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Medicare not slow

Posted: Thursday, December 26, 2002

The Associated Press story "Doctors opting out of Medicare after funding cutbacks," taken from the Alaska Journal of Commerce story by Regan Foster, which ran in the Dec. 18 Juneau Empire, contains some incorrect and misleading statements.

There are not 3,620 Medicare participating doctors in Alaska. Our Part B carrier, which tracks participation and nonparticipation, reports that in 2002 Alaska had 1,371 participating doctors and limited licensed practitioners (LLPs) such as nurse practitioners, physician assistants, etc., and 221 nonparticipating doctors and LLPs, for a total of 1,646.

Also, Dr. Bruce Kiessling's statement that it can take between four and six months to process a single claim is very vague. While he did not specifically state that it takes Medicare (as opposed to other insurers) this long to process a claim, he implied that it did. I think the statement misleads readers to believe that Medicare routinely is a slow payer.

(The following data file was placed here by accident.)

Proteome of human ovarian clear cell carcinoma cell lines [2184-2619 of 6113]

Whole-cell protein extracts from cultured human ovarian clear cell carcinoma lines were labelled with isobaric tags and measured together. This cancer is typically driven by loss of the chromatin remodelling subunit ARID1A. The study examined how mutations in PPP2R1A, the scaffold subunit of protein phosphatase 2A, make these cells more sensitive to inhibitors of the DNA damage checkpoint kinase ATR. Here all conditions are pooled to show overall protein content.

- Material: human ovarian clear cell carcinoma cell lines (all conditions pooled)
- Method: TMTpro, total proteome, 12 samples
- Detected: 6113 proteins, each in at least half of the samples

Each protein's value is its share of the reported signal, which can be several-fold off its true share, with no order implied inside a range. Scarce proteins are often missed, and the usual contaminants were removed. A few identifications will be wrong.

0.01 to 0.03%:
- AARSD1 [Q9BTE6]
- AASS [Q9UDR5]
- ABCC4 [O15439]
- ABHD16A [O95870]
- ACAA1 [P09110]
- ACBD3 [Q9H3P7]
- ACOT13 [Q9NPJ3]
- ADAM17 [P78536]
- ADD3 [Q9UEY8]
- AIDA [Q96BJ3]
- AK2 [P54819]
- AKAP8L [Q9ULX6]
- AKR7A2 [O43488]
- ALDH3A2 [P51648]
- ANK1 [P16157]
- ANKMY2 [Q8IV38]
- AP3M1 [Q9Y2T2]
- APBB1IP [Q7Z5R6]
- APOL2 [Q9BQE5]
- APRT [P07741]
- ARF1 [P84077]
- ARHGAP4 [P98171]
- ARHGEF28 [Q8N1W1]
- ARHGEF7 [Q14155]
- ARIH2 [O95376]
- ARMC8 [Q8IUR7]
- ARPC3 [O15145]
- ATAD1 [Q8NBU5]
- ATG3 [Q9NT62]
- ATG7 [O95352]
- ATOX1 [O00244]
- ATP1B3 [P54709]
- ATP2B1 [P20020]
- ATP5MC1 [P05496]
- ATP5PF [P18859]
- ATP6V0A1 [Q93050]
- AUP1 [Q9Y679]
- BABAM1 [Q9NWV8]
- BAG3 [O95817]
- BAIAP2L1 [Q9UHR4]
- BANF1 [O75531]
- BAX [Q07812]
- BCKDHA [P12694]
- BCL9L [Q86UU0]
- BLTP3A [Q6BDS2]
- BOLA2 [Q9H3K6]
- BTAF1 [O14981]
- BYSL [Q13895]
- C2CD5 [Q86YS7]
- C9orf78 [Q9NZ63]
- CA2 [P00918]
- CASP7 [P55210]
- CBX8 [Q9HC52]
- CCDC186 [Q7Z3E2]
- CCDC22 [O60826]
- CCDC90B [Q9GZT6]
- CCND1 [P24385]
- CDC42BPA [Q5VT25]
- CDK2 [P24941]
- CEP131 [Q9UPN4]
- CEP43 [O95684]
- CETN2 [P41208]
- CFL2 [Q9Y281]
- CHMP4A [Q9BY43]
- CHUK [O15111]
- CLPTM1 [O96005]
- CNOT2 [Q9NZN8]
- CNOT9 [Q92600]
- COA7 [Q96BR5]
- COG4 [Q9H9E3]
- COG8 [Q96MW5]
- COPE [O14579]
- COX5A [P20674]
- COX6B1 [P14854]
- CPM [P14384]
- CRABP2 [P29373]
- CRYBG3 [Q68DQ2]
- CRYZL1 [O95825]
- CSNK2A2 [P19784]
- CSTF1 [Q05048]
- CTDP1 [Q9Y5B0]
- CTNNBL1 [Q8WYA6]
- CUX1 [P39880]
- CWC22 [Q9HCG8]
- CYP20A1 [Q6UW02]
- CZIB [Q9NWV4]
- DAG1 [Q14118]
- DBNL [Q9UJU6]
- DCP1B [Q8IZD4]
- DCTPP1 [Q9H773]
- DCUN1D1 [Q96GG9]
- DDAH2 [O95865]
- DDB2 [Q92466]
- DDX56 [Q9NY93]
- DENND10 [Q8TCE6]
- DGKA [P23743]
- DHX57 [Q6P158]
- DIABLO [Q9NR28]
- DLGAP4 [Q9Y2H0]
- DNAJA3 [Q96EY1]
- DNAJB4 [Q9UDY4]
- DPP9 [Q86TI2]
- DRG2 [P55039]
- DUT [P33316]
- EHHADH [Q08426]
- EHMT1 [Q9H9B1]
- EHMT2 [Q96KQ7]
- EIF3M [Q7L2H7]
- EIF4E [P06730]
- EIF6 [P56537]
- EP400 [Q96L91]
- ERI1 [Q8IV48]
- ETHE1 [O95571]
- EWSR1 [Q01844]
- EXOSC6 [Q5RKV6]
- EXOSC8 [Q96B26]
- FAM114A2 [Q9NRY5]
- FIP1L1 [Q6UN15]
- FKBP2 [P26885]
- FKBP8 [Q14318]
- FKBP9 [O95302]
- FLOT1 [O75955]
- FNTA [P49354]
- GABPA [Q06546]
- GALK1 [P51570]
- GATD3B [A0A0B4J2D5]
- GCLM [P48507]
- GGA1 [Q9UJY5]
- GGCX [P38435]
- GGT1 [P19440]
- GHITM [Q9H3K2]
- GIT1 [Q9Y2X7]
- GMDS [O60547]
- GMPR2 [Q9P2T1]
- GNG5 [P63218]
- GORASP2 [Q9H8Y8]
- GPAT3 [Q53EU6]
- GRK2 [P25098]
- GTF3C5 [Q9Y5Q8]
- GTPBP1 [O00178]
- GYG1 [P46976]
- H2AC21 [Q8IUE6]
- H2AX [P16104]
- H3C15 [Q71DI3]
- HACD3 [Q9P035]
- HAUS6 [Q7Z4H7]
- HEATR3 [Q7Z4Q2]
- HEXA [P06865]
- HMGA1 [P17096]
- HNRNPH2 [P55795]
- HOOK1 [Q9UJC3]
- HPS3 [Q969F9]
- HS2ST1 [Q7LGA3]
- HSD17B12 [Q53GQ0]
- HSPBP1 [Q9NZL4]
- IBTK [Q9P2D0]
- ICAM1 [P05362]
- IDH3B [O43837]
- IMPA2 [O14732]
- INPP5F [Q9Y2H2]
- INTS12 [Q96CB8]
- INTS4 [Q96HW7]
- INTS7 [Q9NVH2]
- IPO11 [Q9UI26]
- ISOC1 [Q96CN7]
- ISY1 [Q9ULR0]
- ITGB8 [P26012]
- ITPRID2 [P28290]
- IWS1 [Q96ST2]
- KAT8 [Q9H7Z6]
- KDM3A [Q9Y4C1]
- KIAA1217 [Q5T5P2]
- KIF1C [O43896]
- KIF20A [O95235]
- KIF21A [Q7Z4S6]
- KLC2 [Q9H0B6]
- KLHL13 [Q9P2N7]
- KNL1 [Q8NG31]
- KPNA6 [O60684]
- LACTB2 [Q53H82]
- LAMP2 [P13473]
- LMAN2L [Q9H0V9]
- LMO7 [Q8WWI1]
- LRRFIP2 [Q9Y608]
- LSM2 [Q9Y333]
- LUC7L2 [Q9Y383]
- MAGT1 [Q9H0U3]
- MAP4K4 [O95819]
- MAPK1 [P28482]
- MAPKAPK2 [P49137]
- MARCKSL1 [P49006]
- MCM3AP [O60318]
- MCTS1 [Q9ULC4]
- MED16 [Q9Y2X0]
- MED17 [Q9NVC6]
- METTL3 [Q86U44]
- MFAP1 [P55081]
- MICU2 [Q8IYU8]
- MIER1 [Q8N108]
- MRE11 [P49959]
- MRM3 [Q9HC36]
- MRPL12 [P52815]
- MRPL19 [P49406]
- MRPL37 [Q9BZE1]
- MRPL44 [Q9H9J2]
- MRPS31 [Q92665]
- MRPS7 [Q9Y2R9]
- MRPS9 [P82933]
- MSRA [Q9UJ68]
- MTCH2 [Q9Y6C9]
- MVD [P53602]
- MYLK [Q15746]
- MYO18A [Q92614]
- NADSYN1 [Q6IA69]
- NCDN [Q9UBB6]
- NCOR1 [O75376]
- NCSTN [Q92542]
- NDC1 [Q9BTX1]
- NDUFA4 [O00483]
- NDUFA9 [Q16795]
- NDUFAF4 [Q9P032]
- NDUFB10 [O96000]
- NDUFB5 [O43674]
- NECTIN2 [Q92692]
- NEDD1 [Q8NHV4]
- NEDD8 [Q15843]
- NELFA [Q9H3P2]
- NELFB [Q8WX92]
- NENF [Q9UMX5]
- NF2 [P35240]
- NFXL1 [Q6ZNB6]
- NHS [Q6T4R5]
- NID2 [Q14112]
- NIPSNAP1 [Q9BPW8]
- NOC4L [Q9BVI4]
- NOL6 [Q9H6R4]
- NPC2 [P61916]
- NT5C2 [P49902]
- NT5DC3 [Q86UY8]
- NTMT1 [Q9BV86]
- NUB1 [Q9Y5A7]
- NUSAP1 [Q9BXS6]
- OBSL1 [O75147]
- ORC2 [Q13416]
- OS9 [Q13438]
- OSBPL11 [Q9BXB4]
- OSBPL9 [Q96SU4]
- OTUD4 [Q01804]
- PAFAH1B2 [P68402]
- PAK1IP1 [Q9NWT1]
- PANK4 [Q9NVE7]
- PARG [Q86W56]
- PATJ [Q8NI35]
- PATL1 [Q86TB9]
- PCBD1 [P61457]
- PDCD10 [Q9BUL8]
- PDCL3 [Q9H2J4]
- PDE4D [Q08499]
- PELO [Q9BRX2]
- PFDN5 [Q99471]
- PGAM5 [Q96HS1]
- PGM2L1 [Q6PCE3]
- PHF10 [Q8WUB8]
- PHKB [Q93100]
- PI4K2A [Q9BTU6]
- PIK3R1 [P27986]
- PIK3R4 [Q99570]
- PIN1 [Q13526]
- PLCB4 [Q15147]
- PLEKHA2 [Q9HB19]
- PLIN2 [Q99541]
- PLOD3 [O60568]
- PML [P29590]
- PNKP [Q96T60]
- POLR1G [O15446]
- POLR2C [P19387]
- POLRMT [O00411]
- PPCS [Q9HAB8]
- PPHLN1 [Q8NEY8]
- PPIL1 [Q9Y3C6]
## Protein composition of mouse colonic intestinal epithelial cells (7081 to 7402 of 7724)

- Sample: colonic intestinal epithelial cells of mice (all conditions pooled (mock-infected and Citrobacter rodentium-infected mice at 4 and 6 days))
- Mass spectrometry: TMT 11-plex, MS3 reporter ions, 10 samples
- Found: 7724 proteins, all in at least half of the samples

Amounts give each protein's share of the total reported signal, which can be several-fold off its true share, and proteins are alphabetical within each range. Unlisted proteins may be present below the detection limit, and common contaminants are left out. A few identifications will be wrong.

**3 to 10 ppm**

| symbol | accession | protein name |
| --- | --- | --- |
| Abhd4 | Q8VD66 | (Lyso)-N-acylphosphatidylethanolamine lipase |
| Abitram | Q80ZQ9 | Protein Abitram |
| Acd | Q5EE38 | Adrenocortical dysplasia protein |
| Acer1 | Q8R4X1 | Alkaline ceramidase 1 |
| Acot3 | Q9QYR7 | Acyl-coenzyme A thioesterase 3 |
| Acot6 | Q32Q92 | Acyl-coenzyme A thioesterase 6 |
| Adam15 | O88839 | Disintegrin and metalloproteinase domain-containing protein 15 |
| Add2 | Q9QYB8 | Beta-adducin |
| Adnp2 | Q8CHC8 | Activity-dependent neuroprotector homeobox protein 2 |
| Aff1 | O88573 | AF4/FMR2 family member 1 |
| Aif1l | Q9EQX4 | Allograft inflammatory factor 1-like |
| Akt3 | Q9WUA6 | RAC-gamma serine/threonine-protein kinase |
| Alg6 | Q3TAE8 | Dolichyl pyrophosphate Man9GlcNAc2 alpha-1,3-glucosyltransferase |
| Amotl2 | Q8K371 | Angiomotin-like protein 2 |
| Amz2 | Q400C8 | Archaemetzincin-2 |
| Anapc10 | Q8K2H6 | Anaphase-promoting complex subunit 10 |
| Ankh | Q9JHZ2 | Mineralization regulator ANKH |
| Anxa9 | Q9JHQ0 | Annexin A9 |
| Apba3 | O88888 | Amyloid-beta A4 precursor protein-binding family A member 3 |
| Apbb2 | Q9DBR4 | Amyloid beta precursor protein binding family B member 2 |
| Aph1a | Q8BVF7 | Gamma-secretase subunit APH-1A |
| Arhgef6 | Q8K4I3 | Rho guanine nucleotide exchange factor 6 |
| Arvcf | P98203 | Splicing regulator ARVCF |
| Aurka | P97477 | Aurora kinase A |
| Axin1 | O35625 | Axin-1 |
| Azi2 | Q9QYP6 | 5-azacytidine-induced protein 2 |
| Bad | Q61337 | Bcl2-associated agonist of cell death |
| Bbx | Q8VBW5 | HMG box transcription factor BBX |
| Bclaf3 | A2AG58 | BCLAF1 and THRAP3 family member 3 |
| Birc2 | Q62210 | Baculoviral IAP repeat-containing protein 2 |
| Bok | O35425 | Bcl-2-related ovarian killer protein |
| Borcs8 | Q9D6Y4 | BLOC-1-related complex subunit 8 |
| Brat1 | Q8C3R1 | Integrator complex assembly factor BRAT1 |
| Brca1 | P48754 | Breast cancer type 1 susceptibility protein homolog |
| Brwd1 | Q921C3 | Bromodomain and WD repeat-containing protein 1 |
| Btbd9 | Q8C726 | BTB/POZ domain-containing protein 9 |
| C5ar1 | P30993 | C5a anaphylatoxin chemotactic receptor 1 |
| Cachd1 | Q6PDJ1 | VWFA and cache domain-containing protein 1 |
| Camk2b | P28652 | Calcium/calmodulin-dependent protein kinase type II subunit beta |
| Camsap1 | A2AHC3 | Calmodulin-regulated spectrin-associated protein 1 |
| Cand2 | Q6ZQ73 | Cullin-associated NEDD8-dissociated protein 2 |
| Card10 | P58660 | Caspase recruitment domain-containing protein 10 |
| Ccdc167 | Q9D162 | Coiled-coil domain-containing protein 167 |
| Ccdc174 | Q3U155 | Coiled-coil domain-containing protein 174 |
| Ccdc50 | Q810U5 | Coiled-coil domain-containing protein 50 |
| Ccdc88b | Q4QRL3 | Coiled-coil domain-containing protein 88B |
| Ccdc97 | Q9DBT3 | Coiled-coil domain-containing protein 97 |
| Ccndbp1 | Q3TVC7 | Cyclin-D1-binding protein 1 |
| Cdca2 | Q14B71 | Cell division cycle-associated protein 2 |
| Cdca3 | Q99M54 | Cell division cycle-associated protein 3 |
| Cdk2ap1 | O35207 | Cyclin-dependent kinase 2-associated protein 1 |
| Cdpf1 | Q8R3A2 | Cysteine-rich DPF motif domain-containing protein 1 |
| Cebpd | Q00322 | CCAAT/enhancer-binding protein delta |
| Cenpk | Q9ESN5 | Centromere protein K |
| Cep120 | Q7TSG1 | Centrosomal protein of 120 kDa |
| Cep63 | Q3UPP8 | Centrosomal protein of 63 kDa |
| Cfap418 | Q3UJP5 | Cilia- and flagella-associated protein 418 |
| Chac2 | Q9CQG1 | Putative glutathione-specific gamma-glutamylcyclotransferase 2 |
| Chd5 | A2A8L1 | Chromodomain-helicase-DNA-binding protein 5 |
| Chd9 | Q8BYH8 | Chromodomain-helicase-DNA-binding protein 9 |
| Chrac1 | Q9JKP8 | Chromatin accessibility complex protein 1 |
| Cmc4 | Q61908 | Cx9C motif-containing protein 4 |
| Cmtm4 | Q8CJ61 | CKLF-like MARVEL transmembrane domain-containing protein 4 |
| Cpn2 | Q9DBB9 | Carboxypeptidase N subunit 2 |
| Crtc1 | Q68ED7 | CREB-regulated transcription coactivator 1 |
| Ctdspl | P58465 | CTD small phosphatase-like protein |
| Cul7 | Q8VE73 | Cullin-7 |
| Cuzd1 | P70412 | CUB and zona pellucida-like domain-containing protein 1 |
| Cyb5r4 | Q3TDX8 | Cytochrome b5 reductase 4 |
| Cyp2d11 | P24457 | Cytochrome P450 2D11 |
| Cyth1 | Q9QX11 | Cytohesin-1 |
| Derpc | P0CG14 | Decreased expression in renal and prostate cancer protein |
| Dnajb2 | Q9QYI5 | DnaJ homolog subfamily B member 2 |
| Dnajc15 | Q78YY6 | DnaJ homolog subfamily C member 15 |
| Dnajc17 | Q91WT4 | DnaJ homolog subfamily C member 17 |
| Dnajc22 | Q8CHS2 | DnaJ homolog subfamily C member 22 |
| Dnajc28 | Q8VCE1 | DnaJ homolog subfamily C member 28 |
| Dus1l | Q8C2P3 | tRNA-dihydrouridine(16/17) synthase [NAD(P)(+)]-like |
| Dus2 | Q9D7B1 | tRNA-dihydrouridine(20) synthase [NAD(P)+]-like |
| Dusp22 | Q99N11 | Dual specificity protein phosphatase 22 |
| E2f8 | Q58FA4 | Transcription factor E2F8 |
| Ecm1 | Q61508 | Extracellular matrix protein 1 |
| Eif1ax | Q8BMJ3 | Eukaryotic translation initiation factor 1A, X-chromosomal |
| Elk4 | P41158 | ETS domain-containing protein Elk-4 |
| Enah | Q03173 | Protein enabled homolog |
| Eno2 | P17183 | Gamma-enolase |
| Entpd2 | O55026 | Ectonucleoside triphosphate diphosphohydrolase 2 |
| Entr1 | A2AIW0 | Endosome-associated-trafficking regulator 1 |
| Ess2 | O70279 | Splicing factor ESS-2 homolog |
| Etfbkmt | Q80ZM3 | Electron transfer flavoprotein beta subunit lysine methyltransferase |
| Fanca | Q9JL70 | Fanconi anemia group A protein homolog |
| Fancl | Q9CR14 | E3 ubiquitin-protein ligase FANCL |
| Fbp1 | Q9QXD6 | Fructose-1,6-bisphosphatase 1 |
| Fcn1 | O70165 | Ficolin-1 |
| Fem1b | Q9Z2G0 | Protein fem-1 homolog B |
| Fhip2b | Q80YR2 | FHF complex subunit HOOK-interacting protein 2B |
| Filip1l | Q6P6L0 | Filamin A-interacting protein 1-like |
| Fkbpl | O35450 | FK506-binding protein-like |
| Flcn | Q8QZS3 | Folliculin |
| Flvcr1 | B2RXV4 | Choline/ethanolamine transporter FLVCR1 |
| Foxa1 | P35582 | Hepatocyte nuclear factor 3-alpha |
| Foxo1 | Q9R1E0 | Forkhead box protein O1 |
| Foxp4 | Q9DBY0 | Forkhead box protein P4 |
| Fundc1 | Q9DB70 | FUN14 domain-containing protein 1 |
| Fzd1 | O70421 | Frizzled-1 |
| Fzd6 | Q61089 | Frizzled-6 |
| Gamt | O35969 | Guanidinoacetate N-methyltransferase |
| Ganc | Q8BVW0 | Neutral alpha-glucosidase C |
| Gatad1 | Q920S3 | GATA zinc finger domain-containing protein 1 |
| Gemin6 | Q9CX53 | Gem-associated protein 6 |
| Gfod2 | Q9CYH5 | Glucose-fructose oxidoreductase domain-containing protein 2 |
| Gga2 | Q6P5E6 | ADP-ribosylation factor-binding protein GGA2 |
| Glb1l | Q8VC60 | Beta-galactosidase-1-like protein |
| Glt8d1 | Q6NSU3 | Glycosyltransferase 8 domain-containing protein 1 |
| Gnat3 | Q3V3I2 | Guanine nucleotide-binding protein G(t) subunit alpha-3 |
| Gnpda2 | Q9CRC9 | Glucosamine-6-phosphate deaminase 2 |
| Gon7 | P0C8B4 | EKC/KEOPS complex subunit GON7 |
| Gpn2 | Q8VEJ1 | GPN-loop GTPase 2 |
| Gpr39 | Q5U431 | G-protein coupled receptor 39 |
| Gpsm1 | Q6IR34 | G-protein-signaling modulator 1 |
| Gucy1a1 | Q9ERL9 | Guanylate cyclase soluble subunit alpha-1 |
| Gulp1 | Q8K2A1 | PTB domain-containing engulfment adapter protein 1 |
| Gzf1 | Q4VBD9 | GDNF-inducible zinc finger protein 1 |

This is not true. While processing can be delayed because the claim is submitted lacking critical information or with incorrect information, Medicare Part B has an outstanding record in Alaska for processing clean (error-free) physician claims in a very timely manner. In fact, more than 99 percent of all clean claims submitted electronically in Alaska during the last five months were processed in fewer than 30 days. (The law prevents Medicare from paying before the 14th day after submission on electronic claims.) Between 98 percent and 99 percent of all paper claims submitted were paid within 30 days. (The law prevents Medicare from paying before the 27th day after submission on paper claims.) In fact the law requires that we pay interest when clean claims are not processed in a timely manner.

Physicians often tell us that Medicare pays faster than most other insurances.

Also, the final rule for the 2003 physician fee schedule, which will be published in the Federal Register on Dec. 31, will become effective March 1, 2003. Therefore, physicians will continue to be reimbursed at the 2002 rate through February.

Pam Negri

public affairs specialist

Centers for Medicare & Medicaid Services

Seattle Regional Office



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